AAII Sentiment Survey: Optimism Jumps to a 7-Year High

Optimism among individual investors jumped to its highest level in more than seven years, according to the latest AAII Sentiment Survey. Pessimism, meanwhile is at its lowest level in more than three years.

Bullish sentiment, expectations that stock prices will rise over the next six months, surged 7.1 percentage points to 59.8%. Optimism was last higher on December 23, 2010 (63.3%). The historical average is 38.5%.

Neutral sentiment, expectations that stock prices will stay essentially unchanged over the next six months, pulled back by 2.0 percentage points to 24.7%. Neutral sentiment is below its historical average of 31.0% for a fifth consecutive week.

Bearish sentiment, expectations that stock prices will fall over the next six months, fell 5.1 percentage points to 15.6%. Pessimism was last lower on November 6, 2014 (15.1%). The historical average is 30.5%.

Optimism has now risen by a cumulative 30.5 percentage points since hitting a near-term bottom of 29.3% on November 16. Over the same seven-week period, pessimism has fallen by a cumulative 19.6 percentage points.

There have only been 46 weeks with a similar or higher bullish sentiment reading recorded during the more than 30-year history of our survey. The S&P 500 index has a median six-month return of 0.5% following those previous readings, up slightly more times than it has been down.

Historically, the S&P 500 has realized below-average and below-median returns over the six- and 12-month periods following unusually high bullish sentiment readings and unusually low bearish sentiment readings. The magnitude of underperformance has been greater when optimism is unusually high than when pessimism has been unusually low. In both instances, returns have still been positive on both an average and median basis. An updated table with the historical readings can be found in my Investor Update commentary from two weeks ago.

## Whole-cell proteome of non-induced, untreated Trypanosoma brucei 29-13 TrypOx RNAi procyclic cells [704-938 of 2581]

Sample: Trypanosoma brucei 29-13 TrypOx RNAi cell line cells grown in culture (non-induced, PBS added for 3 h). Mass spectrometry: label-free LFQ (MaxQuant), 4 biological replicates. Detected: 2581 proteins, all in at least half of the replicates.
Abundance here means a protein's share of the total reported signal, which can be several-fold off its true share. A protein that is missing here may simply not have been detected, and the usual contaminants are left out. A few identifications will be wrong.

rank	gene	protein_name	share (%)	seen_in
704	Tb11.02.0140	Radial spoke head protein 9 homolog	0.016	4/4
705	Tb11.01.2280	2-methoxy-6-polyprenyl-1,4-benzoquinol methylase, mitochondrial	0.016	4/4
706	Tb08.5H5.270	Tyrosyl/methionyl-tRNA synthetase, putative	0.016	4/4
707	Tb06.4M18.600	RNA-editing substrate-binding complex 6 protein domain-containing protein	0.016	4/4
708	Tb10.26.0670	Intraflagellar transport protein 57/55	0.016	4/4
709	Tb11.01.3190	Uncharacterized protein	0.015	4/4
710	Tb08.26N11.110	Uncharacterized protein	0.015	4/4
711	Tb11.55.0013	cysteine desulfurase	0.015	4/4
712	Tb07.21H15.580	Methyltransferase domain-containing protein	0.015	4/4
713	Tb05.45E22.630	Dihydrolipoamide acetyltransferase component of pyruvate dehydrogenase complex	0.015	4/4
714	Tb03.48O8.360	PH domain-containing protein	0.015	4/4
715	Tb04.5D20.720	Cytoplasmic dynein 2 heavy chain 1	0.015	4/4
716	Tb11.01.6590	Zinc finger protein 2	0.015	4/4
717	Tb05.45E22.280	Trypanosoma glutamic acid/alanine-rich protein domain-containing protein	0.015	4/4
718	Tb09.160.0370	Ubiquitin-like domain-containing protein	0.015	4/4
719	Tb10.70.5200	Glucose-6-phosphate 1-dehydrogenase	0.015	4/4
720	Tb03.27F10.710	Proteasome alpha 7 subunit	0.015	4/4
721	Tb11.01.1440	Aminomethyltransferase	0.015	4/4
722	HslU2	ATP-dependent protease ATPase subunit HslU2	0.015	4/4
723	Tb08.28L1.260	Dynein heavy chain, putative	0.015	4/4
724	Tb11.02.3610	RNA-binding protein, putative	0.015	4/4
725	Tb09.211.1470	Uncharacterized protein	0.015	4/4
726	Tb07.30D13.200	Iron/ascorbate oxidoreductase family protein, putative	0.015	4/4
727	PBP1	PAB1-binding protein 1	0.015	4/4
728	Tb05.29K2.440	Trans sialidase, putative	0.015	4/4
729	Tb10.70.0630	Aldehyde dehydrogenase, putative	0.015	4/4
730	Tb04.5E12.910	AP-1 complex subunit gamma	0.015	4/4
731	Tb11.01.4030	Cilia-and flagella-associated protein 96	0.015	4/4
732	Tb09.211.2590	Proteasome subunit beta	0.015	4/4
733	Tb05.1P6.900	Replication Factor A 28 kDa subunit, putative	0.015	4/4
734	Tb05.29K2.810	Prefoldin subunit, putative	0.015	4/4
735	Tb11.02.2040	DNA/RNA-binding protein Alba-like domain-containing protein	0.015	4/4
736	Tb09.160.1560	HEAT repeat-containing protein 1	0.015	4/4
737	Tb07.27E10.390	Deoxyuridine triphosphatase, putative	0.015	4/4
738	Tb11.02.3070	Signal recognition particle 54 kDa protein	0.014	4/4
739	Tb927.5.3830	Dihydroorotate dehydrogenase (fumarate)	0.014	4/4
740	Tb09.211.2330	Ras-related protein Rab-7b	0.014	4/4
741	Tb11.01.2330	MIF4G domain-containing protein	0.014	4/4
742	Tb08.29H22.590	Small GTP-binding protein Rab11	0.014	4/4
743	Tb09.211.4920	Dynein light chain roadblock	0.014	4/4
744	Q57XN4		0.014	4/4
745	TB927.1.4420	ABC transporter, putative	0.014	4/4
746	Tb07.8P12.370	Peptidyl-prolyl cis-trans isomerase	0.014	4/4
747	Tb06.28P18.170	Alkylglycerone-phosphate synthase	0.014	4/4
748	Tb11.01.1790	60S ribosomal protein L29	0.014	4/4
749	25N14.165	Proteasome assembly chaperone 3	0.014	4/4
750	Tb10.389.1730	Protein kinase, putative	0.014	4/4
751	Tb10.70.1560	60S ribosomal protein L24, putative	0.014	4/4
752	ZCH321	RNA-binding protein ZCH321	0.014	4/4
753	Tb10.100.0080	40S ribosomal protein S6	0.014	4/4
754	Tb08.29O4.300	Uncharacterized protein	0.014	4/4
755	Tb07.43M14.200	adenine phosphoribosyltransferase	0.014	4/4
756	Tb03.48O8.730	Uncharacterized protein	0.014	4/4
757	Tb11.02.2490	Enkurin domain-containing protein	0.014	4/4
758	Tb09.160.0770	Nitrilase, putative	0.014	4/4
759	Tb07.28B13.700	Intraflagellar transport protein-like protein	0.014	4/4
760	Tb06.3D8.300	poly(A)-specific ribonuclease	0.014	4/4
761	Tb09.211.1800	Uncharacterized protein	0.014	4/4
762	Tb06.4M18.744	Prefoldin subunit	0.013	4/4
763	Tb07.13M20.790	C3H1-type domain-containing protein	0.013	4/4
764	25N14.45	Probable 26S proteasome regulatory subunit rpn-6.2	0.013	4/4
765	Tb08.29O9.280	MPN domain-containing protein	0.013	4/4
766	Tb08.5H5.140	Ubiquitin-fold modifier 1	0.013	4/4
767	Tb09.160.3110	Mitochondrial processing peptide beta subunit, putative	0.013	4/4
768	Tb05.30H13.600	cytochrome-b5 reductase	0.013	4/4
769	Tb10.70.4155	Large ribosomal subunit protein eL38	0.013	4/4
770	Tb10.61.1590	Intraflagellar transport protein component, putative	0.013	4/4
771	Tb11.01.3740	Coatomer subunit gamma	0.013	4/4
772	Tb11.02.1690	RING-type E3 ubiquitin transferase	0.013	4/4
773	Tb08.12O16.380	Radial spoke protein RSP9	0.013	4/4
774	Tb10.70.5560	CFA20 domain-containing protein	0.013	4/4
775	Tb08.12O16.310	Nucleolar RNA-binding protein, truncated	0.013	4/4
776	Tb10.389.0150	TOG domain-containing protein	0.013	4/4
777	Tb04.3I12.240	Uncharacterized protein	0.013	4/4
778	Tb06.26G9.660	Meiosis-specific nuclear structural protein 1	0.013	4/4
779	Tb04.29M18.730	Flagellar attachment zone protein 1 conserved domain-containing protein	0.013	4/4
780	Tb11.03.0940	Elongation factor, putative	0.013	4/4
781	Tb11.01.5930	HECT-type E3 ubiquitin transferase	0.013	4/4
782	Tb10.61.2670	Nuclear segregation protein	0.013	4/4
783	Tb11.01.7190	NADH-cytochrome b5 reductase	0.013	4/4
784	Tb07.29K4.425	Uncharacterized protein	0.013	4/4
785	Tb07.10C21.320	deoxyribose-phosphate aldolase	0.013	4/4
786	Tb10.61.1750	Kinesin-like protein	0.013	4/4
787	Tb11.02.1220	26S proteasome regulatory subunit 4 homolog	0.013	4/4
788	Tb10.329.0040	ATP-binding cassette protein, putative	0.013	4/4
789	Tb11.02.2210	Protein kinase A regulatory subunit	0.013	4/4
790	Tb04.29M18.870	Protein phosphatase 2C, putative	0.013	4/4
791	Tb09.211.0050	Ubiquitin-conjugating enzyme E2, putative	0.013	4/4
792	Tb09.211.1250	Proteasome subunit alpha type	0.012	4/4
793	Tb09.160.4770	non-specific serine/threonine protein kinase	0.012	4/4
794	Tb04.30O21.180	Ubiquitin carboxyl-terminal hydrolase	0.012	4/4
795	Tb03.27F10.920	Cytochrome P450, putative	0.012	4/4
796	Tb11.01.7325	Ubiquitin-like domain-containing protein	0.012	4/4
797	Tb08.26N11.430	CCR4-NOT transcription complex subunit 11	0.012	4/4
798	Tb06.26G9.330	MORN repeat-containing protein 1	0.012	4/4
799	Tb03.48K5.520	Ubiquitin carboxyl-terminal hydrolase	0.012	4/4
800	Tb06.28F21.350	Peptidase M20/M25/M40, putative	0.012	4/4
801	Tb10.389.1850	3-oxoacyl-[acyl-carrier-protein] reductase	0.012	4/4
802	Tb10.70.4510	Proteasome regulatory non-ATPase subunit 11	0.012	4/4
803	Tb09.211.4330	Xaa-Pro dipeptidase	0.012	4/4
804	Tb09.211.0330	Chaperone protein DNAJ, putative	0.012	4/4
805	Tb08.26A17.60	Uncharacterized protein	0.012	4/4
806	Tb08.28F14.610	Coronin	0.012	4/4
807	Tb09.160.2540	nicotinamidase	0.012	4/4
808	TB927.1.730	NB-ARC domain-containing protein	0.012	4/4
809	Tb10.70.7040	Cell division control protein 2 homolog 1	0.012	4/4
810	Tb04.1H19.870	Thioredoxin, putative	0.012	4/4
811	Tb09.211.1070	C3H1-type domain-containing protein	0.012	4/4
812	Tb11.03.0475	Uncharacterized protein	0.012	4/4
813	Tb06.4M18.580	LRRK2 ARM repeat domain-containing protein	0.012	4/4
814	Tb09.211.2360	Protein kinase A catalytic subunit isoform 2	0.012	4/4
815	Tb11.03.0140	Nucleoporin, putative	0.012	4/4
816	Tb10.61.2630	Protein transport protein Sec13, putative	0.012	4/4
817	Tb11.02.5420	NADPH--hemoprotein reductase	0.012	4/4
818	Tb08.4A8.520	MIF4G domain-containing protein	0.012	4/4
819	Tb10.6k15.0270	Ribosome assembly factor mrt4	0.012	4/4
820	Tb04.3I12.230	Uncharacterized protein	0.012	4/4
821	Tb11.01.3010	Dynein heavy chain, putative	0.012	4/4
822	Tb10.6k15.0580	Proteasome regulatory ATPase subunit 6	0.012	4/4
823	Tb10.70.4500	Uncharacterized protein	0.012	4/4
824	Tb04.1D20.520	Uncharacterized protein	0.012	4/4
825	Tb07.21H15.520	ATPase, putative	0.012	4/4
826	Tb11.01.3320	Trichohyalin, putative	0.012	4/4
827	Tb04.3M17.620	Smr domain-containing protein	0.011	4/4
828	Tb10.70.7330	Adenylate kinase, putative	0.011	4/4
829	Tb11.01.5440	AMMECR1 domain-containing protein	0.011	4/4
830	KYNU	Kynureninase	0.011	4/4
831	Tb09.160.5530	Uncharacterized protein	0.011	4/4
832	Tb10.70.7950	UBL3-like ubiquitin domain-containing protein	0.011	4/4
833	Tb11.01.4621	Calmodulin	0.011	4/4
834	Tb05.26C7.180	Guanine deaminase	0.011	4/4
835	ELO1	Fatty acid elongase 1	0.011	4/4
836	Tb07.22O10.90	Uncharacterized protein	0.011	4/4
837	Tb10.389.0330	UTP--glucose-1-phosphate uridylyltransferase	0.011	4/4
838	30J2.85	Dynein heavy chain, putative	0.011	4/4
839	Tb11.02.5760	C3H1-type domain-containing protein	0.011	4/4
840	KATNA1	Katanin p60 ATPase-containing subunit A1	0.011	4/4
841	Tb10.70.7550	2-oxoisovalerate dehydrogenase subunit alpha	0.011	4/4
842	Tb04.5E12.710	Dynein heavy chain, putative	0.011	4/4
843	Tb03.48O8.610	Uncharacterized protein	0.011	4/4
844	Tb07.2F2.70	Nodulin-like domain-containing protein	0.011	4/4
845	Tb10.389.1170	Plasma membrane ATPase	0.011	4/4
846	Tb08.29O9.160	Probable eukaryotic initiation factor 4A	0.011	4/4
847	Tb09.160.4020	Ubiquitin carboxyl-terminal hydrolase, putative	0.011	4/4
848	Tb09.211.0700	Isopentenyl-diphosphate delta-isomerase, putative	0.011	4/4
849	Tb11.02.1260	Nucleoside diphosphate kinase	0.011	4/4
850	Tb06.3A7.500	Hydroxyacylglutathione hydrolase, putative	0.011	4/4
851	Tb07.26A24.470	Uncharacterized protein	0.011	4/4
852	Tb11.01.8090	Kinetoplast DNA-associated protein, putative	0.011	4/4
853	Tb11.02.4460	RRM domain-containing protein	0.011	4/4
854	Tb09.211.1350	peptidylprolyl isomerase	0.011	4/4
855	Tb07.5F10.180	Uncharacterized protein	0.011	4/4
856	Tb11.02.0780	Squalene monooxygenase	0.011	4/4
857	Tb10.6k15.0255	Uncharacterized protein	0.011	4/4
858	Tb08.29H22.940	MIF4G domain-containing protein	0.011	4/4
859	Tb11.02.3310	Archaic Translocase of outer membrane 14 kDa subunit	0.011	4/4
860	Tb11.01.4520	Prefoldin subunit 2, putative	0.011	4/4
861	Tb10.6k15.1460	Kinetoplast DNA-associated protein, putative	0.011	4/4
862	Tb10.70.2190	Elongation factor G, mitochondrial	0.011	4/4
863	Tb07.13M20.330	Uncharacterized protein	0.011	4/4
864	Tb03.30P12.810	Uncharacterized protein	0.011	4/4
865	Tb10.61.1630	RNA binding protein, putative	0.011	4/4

Some individual investors are encouraged by the record highs for the major indexes, the tax cuts and/or the Federal Reserve’s decision to continue raising interest rates at a gradual pace. Other individual investors are concerned about the possibility of a pullback or a more severe drop occurring. Also affecting investor sentiment are earnings growth, economic growth, valuations and the lack of volatility. Washington politics remain at the forefront of many individual investors’ minds.

This week’s AAII Sentiment Survey results:

  • Bullish: 59.8%, up 7.1 percentage points
  • Neutral: 24.7%, down 2.0 percentage points
  • Bearish: 15.6%, down 5.1 percentage points

Historical averages:

  • Bullish: 38.5%
  • Neutral: 31.0%
  • Bearish: 30.5%


The AAII Sentiment Survey has been conducted weekly since July 1987 and asks AAII members whether they think stock prices will rise, remain essentially flat or fall over the next six months. The survey period runs from Thursday (12:01 a.m.) to Wednesday (11:59 p.m.). The survey and its results are available online at: http://www.aaii.com/sentimentsurvey.

Want to weigh in? Take the survey yourself and see results online at www.aaii.com/sentimentsurvey.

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